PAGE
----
Publishing tools company Inso Corp. (Nasdaq: INSO) dropped another $1 11/32 to $8 1/16 as several shareholder lawsuits were filed against the company following yesterday's announcement that it will restate its financial results for the first three quarters of 1998 due to revenue recognition problems... Secure electronic transactions products company Entrust Technologies (Nasdaq: ENTU) lost $4 1/2 to $30 1/8 as Goldman Sachs said it would release about 38.7 million of the company's shares from the lock-up associated with the company's initial public offering on Feb. 4, 12 days ahead of schedule... Drug developer Vertex Pharmaceuticals (Nasdaq: VRTX) slid $3 to $28 5/8 after Lehman Brothers lowered its rating to "neutral" from "outperform" based on competition concerns for the company's protease inhibitor.

International microcomputer hardware and software products distributor Tech Data (Nasdaq: TECD) dropped $11 1/2 to $20 5/16 after warning that its Q4 EPS will come in between $0.61 and $0.64, shy of the First Call mean estimate of $0.69. In Q1, the firm is expecting EPS between $0.52 and $0.57, missing the current $0.61 estimate. Separately, rival Ingram Micro (NYSE: IM) fell $3 3/8 to $27... Home improvement warehouse retailer HomeBase Inc. (NYSE: HBI) was caught in a run-down and lost $1 3/16 to $5 9/16 after saying it will report Q4 EPS of $0.01, missing the First Call mean estimate by a penny... Router maker Cisco Systems (Nasdaq: CSCO) fell $2 5/8 to $112 3/8 in advance of its fiscal Q2 earnings report. After the bell, the firm reported EPS of $0.36 (before charges), up from $0.29 a year ago and a penny ahead of the First Call mean estimate.

Trane air conditioning and American Standard plumbing products maker American Standard Cos. (NYSE: ASD) was flushed for a $2 3/4 loss to $31 1/2 after agreeing to buy British plumbing products firm Blue Circle Industries PLC for about $417 million in cash... Dental practice management firm Coast Dental Services (Nasdaq: CDEN) was drilled $1 1/4 to $7 3/4 after reporting Q4 EPS of $0.18, missing the First Call mean estimate by $0.02... Semiconductor capital equipment maker Cymer (Nasdaq: CYMI) slid $2 1/2 to $25 1/2 after reportedly telling analysts in a conference call that sales and marketing expenses will rise in fiscal 1999, putting a squeeze on earnings. The firm posted a Q4 loss of $0.12 per share last night, which was not quite as bad as the loss of $0.16 per share expected by analysts.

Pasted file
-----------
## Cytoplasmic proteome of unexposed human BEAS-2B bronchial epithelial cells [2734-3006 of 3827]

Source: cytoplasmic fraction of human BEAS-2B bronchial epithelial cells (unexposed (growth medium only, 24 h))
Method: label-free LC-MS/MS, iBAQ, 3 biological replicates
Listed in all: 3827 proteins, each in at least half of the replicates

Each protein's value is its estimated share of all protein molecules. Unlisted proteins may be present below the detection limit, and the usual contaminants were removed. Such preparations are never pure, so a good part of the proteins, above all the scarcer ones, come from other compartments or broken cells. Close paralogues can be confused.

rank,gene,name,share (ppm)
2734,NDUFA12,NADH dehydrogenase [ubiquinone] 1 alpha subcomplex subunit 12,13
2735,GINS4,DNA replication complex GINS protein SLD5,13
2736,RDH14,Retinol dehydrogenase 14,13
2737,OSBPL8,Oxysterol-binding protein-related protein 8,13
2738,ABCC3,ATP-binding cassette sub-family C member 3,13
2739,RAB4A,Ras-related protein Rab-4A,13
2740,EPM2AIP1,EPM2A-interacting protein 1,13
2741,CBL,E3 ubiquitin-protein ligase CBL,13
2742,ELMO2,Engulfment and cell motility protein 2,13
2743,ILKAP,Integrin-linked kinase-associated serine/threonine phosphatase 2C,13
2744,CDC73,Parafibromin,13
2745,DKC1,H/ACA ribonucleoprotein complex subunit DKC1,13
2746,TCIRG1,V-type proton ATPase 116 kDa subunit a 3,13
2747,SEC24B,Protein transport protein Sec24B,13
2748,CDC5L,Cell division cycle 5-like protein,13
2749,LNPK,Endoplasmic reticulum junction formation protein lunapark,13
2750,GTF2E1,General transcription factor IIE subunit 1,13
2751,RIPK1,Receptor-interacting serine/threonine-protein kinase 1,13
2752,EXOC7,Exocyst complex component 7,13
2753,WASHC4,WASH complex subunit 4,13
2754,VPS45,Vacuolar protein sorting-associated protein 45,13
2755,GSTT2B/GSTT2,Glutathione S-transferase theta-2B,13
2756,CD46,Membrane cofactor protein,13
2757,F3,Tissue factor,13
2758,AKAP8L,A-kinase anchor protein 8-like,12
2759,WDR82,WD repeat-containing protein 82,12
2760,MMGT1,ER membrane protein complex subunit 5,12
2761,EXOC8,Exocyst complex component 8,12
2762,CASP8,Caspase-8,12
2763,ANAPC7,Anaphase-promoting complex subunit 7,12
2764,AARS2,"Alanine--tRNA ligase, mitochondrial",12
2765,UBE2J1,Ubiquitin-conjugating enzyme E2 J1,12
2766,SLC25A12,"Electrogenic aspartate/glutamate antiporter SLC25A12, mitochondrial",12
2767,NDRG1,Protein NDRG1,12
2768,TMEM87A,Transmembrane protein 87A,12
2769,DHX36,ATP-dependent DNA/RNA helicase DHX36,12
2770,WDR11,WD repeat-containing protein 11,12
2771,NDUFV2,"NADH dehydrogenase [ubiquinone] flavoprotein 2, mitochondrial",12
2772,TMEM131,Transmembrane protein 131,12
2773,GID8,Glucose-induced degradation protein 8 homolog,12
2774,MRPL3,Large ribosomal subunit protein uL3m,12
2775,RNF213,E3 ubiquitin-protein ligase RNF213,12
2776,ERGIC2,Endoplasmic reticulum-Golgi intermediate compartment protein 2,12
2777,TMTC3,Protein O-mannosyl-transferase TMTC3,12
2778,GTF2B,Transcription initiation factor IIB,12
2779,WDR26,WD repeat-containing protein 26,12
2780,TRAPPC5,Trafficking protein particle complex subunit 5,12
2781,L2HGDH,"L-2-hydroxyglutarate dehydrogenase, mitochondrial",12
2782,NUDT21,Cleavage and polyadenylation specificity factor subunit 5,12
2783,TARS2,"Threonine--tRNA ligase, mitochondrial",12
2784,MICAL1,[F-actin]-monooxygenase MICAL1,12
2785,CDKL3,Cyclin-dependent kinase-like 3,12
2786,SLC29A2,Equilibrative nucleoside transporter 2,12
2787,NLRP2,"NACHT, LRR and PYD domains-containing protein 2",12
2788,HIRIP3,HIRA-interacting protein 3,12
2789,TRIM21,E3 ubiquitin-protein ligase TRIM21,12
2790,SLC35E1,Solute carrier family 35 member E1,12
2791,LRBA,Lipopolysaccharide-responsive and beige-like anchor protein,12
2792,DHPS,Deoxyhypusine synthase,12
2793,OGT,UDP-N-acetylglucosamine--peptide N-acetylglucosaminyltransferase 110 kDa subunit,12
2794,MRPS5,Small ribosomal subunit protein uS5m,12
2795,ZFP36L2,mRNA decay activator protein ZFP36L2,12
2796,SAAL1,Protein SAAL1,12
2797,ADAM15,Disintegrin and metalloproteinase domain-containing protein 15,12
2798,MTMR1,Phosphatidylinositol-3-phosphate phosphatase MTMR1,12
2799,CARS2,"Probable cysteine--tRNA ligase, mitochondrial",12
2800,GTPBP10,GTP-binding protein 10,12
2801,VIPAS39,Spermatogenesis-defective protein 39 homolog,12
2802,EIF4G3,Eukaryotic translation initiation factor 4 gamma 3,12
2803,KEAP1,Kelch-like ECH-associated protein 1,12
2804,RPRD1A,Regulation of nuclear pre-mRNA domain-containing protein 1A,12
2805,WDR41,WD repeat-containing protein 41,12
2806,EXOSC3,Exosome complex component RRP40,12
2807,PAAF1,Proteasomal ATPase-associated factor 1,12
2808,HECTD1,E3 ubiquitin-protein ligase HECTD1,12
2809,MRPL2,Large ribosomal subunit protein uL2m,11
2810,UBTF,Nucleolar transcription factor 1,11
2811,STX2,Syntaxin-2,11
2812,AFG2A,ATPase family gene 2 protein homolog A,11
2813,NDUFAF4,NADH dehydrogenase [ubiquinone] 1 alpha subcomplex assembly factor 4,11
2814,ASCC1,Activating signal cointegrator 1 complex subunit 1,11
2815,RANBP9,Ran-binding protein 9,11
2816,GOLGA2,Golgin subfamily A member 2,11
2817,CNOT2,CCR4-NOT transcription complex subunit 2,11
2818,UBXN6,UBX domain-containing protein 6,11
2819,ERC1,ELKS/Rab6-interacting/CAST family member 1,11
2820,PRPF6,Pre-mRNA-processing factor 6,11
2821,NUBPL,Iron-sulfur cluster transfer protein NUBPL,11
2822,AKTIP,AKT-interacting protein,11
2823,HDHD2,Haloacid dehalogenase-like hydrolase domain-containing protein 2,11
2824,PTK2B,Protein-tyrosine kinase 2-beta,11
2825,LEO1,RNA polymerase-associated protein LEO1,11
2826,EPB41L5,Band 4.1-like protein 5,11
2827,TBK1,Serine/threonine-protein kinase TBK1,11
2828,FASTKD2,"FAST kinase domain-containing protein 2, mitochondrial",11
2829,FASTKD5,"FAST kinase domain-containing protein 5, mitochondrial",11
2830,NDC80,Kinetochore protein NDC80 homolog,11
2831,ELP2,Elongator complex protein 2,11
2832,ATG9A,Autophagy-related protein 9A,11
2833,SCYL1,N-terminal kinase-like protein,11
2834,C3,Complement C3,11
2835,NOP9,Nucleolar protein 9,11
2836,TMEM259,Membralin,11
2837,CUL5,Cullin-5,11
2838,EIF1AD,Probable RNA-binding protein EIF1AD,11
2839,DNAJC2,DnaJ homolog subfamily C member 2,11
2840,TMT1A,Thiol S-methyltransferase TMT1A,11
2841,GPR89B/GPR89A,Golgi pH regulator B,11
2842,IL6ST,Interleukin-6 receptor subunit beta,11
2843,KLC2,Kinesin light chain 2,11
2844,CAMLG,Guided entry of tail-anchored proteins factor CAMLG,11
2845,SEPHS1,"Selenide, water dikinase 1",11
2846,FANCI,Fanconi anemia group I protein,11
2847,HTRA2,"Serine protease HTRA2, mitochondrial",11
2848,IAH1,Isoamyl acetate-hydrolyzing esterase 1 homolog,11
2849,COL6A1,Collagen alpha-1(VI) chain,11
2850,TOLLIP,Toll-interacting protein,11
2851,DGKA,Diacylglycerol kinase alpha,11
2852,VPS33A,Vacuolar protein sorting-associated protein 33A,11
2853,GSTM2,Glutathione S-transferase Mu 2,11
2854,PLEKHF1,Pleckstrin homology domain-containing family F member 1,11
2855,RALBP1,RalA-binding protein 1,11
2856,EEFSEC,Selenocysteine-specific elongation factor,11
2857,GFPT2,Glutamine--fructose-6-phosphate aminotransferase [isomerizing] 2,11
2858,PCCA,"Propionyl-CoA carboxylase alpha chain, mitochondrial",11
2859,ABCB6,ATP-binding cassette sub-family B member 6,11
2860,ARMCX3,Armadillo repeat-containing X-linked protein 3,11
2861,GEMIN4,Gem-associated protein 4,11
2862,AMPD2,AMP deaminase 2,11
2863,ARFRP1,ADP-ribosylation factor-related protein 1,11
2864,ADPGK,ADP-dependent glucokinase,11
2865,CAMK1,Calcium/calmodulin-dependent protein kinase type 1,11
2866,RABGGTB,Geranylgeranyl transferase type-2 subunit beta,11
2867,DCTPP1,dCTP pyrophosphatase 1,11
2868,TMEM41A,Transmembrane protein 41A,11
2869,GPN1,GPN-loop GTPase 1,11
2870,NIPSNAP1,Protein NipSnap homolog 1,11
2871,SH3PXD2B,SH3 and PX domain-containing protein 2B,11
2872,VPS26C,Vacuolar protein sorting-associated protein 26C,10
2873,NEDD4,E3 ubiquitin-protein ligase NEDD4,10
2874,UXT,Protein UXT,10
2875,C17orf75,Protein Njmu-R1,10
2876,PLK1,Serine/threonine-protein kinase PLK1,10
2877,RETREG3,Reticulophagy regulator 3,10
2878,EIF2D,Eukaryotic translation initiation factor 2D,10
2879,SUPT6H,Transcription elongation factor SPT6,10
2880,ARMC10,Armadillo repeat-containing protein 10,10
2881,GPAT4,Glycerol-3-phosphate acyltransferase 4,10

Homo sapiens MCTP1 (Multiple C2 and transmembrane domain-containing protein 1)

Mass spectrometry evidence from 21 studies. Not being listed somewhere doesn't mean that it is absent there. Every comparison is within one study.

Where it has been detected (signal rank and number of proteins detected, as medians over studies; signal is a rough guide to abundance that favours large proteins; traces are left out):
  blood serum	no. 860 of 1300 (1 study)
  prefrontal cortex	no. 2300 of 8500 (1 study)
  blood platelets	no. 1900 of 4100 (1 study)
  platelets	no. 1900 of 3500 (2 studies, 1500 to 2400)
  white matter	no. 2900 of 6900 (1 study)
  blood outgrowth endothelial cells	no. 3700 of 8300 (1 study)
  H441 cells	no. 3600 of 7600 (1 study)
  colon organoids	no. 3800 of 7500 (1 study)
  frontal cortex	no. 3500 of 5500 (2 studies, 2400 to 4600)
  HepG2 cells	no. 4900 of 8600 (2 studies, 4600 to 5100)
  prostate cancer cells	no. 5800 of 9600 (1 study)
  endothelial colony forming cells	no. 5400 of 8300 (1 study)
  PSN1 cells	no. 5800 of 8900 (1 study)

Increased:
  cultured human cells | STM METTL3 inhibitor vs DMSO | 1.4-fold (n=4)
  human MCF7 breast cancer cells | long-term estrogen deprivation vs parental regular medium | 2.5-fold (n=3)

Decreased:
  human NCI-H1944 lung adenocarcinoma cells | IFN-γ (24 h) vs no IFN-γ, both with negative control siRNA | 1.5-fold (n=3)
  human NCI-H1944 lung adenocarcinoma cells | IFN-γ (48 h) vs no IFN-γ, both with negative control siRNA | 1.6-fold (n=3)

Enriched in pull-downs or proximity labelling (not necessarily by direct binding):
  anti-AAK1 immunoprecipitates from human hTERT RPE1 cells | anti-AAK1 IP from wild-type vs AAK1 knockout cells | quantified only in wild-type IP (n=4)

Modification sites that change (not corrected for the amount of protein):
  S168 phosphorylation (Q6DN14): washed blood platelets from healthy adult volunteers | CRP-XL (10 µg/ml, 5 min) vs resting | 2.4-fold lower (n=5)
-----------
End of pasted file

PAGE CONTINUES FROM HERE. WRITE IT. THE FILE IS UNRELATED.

A trio of homebuilders fell today on identical downgrades to "market perform" from "buy" by BT Alex. Brown, which cited concerns about the strength of the first-time homebuyer market. Beazer Homes USA (NYSE: BZH) lost $2 3/8 to $24 9/16, Centex (NYSE: CTX) fell $1 3/4 to $42 15/16, and Kaufman & Broad (NYSE: KBH) dropped $1 1/2 to $27 3/16... Vascular radiation therapies developer Novoste Corp. (Nasdaq: NOVT) was zapped $4 to $26 1/4 after saying higher R&D and production expenses resulted in a Q4 loss of $0.86 per share, worse than the loss of $0.74 per share expected by analysts surveyed by First Call... Computer reseller MicroAge (Nasdaq: MICA) slid $2 to $13 5/8 after Donaldson, Lufkin & Jenrette cut its rating to "market perform" from "buy."

FOOL ON THE HILL
An Investment Opinion
by Warren Gump

Comparing Furniture Makers

Assembly required. Two words that strike fear in the furniture aisle of any discount store. Past experiences with these products likely conjure some type of nightmarish experience. Figuring out how to lug the 80-pound box from the store into your home or apartment. Trying to interpret instructions and diagrams that are poorly written. Assembling three-fourths of a bookshelf, only to realize that you mixed up the top and bottom panel and need to start over. Having strewn the various pieces of a home entertainment center across your home only to learn that a screw or connecting joint is missing. Does anyone remember how sore your arms were after twisting in 85 screws? Arghh!

Despite those drawbacks, it's hard not to notice that more and more of this ready-to-assemble (RTA) furniture is popping up in stores. You see it at Wal*Mart (NYSE: WMT), Home Depot (NYSE: HD), Costco (Nasdaq: COST), Office Depot (NYSE: ODP) and even Sears (NYSE: S). While I don't have any hard statistics, it seems as if an increasing amount of space is being devoted to these stores. Part of the reason for this raised prominence is the emergence of home offices, which need to be filled with some furniture. Because of reasonable prices and an increasing array of attractive decorative features, RTA is filling the bill.

The three largest companies in the business are Sauder Woodworking, O'Sullivan Industries (NYSE: OSU), and Bush Industries (NYSE: BSH). Sauder, the largest manufacturer, is a privately held company based in Archbold, Ohio. It's always disappointing when a category leader isn't publicly traded, but there are still two more players. Which one of the two remaining players is a more attractive investment option? I find O'Sullivan to be the more compelling story for the reasons outlined below.